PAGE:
Tramping around Binh An drum village

Nga Do
To meet the cultural discovery demand of tourists, many regions nationwide are making great effort to restore, preserve and develop craft villages. The Binh An Drum Making Village is suggested as a must-see in the Mekong Delta Province of Long An.

Tramping around Binh An drum village
Photo by internet
Binh An Drum Making Village located in Binh Lang Commune, Tan Tru District is where tourists can wallow in the endless green of the rice fields and the charming scenery of the countryside with buffalos and conical hats gleaming in the sun.

In some places, tourists can see many buffalo skin drying under the sun. Those are used to make drum skins, which are commonly known as drum heads and refer to the membrane stretched across one or both open ends of a drum to produce sound.

According to a local seasoned artisan, the craft first appeared at the village 100 years ago. A fish sauce vendor once fished many buffalo skins out of a river which were tossed away by hunters. With a habit of covering milk cans with toad skins as toys for children, the fellow dried the skins and stretched them into wooden buckets that are described as hoop of drums.

The vendor spent much time discovering techniques to make a good sound and eventually became the founder of the village’s craft.

With profound passion for the craft, Nguyen Van Ty handed the tradition down to younger generations as well as other villagers. His forth generation, Nguyen Van Men’s family, is still living with the craft. Many dragon dance troupes in the South and the Central come to buy his drums. “We admire the talents of drum making of the Nguyen Van Men family. The sound is so clear, solid and resounding. Moreover, the hoop of drums is tight together without paint or glue, creating its durability of five or six years,” said Luu Kien Xuong, head of the Nhon Nghia Duong lion dance troupe.

Talents of the Nguyen Van Men family have gained much appreciation of dance troupes. They buy all kinds of drums, not only for artistic performances, but also for religious rituals. The brand name of Binh An village travels around the country. Demand is also increasing from art centers nationwide so many young people come to the Men house to learn the tradition.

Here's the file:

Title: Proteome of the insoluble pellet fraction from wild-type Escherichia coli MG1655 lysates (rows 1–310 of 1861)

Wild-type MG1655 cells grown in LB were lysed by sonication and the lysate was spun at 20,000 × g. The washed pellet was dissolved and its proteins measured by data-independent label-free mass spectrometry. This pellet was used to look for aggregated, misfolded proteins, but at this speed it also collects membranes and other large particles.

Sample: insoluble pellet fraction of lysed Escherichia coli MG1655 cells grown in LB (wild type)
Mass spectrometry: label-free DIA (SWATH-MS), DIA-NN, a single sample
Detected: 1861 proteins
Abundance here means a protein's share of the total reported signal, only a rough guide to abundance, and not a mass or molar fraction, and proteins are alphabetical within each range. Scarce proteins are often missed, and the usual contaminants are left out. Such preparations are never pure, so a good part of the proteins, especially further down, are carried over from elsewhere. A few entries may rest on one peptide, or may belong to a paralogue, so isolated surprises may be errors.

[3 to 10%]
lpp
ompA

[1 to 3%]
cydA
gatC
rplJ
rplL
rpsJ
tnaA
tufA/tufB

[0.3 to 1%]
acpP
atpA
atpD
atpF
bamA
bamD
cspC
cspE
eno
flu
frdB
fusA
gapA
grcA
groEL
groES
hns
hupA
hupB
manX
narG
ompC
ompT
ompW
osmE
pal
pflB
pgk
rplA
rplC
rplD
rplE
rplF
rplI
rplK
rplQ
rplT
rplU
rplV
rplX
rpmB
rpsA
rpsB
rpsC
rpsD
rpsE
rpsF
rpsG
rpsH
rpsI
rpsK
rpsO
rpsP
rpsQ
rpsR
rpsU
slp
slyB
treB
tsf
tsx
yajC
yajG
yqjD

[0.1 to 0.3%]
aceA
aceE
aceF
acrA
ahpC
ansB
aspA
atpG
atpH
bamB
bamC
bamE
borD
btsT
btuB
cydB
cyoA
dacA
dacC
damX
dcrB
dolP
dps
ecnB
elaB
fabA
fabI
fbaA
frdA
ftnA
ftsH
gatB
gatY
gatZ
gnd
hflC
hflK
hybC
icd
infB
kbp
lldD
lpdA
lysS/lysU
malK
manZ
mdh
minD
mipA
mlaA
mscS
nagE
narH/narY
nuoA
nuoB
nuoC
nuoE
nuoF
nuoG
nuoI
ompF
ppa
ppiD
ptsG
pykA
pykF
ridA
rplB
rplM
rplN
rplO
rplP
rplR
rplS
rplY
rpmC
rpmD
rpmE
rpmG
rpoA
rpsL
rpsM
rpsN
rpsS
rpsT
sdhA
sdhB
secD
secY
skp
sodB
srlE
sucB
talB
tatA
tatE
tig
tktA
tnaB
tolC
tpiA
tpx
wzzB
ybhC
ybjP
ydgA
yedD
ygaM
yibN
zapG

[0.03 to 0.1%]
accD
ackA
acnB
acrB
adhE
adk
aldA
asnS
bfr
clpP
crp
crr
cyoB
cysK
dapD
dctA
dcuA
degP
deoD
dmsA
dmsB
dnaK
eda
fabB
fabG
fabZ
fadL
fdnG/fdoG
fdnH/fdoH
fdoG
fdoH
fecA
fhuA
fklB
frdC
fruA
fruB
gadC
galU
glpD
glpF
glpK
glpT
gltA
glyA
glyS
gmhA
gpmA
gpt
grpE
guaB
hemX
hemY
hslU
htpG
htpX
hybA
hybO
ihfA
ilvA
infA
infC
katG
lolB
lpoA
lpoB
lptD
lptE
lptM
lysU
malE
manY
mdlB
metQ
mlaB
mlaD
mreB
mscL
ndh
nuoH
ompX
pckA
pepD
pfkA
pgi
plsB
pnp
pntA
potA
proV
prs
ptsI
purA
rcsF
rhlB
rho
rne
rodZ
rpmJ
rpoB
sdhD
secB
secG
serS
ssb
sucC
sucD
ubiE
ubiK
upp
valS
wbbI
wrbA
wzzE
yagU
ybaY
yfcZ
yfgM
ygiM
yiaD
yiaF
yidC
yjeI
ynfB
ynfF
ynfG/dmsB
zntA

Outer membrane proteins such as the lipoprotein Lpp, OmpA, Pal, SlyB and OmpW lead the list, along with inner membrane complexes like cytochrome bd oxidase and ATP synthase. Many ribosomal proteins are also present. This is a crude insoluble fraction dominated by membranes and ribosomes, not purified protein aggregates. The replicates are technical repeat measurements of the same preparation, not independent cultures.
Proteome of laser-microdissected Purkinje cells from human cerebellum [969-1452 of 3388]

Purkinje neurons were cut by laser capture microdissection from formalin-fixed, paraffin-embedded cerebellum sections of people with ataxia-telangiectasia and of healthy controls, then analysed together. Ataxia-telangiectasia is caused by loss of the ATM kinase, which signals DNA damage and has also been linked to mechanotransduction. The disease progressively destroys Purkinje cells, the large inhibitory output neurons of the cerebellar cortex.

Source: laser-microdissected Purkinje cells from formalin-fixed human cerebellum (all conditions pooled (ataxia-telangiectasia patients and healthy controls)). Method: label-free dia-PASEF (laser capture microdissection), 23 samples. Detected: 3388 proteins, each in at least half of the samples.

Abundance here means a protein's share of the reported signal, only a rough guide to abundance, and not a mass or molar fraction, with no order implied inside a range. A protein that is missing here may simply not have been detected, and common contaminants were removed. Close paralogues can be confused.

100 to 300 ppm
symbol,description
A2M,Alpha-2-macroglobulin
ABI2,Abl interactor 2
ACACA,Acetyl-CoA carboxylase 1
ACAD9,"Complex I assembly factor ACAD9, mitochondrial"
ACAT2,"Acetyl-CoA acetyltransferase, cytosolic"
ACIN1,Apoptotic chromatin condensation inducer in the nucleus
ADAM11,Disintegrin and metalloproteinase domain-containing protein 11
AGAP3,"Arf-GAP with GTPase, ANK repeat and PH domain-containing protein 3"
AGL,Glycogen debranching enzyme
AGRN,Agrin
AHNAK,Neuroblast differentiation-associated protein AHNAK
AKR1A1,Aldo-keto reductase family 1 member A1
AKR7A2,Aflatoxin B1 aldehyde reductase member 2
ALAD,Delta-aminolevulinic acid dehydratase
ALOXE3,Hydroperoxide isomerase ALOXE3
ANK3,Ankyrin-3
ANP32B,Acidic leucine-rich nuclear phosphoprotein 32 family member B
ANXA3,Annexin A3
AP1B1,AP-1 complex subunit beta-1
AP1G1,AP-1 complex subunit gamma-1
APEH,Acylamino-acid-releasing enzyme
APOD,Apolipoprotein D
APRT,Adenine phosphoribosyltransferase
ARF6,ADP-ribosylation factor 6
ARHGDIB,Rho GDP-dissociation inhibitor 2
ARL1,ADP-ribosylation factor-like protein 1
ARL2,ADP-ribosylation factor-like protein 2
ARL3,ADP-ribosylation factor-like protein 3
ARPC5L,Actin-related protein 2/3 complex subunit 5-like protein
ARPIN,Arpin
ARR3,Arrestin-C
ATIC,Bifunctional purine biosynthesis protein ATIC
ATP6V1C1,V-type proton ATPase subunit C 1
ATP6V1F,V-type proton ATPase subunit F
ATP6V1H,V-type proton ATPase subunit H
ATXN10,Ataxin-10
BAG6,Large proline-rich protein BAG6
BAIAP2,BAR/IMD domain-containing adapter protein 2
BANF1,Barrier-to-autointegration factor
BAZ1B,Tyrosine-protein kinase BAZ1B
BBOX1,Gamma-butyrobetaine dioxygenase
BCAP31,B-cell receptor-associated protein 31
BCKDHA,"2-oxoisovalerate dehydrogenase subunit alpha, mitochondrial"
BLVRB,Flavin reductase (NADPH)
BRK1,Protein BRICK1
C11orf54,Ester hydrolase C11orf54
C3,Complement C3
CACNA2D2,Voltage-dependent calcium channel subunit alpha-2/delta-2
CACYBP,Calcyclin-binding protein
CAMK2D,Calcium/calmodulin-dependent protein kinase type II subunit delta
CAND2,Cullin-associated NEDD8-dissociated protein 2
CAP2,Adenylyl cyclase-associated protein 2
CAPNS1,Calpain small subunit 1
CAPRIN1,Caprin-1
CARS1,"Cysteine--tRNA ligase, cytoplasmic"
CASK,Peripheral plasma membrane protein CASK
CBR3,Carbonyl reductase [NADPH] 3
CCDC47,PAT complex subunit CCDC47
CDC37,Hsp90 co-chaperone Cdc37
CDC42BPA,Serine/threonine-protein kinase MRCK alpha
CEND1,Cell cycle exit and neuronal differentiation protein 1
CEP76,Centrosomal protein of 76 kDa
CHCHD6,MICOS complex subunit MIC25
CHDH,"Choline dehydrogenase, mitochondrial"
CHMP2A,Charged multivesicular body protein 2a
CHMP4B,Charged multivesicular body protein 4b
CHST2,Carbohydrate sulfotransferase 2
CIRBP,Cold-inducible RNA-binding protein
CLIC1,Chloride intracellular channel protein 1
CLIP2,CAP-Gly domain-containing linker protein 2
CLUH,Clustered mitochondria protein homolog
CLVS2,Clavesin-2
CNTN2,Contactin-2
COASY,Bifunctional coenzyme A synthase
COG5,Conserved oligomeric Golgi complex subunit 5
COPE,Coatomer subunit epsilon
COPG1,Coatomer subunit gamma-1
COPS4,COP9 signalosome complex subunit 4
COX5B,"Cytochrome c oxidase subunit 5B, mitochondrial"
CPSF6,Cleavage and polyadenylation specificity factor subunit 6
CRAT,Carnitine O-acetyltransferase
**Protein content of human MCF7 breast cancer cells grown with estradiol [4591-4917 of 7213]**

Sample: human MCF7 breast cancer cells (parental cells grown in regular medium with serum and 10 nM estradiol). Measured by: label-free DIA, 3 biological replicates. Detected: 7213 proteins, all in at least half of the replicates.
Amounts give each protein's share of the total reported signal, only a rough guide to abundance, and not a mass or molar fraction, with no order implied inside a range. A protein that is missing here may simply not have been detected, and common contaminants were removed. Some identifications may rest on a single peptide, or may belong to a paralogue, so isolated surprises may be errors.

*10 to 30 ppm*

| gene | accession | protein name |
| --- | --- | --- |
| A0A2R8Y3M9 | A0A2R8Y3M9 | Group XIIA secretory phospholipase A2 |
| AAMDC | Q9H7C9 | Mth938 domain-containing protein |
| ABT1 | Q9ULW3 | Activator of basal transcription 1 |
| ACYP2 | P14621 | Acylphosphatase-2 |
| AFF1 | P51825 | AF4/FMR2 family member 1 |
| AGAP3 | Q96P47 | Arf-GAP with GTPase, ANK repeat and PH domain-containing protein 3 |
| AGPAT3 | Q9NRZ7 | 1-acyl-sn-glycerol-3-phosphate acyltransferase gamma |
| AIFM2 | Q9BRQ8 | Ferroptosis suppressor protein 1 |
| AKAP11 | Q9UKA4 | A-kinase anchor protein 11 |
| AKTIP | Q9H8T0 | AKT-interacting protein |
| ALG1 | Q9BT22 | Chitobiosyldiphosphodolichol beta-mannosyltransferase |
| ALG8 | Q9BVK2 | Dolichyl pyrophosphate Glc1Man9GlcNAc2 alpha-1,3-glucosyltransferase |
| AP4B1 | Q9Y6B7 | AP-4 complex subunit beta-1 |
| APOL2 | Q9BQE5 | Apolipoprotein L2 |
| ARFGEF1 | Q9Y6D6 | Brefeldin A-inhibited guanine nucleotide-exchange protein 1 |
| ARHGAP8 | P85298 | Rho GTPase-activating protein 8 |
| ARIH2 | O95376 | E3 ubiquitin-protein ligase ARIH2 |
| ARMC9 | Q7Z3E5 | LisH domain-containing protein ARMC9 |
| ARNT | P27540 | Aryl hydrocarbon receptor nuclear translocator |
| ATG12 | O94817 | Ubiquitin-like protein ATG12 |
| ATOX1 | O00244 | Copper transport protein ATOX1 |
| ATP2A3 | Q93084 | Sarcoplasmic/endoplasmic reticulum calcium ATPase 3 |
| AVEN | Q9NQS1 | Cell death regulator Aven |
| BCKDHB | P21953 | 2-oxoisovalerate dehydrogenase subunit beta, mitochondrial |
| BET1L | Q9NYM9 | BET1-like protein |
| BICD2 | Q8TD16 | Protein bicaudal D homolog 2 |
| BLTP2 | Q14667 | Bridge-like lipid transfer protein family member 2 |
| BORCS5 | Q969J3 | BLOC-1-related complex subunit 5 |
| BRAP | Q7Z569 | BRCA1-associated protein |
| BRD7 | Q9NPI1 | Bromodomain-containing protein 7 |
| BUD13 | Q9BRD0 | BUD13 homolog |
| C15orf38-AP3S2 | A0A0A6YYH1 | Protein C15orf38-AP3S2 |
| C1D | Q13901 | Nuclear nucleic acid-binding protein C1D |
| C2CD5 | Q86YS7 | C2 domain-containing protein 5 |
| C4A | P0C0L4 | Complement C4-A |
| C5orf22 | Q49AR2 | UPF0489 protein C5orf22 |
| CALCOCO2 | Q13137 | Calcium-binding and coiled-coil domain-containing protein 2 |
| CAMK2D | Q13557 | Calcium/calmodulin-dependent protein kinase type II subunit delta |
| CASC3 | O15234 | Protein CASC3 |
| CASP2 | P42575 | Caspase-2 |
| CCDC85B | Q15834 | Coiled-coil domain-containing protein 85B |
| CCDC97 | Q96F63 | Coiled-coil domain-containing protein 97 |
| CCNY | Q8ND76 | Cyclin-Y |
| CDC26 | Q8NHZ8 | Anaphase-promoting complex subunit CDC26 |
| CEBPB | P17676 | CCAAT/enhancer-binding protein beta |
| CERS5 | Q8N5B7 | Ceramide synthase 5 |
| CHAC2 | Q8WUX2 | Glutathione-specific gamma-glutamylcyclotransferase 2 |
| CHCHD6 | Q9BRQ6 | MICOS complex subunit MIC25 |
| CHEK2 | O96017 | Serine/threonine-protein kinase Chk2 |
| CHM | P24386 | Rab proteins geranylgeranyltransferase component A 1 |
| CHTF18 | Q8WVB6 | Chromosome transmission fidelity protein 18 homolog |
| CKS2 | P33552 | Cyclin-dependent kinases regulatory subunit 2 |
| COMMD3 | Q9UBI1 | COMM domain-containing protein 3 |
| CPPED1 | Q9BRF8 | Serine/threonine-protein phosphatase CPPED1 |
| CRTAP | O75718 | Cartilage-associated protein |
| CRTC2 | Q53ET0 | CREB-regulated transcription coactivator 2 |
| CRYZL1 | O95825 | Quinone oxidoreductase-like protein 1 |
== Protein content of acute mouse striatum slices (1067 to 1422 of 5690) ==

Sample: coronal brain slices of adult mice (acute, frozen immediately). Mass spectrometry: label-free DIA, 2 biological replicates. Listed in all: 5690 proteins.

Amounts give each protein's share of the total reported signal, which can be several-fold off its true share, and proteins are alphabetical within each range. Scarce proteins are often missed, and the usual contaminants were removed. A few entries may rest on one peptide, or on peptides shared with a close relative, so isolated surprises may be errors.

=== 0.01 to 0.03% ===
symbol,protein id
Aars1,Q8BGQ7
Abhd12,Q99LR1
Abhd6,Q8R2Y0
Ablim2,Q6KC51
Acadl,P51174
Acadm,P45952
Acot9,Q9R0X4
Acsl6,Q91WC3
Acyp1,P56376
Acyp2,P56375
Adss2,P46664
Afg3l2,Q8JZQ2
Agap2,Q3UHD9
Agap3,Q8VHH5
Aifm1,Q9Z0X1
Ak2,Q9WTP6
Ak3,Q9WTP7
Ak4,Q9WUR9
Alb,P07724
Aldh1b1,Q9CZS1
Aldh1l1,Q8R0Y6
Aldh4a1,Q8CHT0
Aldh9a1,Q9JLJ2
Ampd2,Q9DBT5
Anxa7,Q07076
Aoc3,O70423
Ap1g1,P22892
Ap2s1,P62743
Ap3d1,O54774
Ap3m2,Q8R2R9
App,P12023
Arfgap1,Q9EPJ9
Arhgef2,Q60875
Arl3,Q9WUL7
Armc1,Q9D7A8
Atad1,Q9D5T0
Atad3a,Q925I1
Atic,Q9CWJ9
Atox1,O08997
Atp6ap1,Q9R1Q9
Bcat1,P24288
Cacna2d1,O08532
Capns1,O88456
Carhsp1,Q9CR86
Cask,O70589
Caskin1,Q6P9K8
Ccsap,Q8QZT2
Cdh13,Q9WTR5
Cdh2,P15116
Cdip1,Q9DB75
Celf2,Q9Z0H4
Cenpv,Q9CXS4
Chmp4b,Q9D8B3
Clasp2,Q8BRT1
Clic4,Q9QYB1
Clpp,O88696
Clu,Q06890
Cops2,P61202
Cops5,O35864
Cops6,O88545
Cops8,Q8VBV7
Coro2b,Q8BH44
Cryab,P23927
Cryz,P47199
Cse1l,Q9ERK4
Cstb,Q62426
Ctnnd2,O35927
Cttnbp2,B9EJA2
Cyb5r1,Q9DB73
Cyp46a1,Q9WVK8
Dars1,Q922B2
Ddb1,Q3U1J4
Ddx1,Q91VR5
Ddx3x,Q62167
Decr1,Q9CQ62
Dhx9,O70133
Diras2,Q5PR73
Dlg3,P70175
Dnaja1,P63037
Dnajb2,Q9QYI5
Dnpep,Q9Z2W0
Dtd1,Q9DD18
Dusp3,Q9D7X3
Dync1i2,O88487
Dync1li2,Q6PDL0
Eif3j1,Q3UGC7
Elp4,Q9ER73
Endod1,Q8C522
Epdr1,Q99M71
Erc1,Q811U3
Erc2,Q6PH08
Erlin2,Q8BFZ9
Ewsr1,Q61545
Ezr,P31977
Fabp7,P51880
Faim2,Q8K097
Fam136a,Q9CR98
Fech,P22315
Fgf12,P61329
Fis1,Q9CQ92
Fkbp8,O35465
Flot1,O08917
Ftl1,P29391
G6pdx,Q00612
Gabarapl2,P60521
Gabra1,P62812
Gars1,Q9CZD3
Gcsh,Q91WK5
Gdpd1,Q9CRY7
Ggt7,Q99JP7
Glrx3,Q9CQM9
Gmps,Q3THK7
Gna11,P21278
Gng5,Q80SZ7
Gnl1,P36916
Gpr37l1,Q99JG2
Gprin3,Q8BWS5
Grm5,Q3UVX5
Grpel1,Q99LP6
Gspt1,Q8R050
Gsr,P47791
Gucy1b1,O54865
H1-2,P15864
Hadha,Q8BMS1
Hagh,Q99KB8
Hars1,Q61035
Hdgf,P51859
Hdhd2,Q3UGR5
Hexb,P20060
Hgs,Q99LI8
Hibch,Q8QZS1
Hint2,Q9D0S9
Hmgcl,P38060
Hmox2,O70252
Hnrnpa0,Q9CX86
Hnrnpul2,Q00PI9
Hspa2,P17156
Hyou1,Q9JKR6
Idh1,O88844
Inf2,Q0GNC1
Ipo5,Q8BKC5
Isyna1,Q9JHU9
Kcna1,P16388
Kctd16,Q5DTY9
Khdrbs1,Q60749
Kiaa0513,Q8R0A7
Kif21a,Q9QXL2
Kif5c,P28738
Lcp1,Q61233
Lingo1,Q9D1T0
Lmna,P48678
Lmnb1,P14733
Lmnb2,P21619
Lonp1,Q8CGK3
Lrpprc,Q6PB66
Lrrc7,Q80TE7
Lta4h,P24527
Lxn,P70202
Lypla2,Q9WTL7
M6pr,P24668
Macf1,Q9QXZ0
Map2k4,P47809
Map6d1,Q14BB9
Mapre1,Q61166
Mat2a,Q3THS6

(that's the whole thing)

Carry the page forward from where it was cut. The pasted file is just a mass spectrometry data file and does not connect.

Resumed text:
Vietnamese lion dance troupes bring drums of Binh An Village abroad for shows that have gained much attention. Sometimes, the quiet village becomes animated as traders from China, Singapore, Malaysia, Thailand, Cambodia and even Europe come to the village and order drums.

Although the craft is in vogue at the village, Men worries that imported drums of high-tech development will make people forget the handmade ones. He said the craft required not only skills but also a profound enthusiasm while many young people think of the craft as a normal way to earn money only.

To preserve the craft as well as the indigenous cultural feature, Men decided to establish a drum club to make high-quality drums for foreign traders. Local artisans also receive help from local authorities to develop the craft and promote it to tourists who can learn how to make a drum. Each drum is a work of art, made with dexterity, meticulousness, deep passion and diligence.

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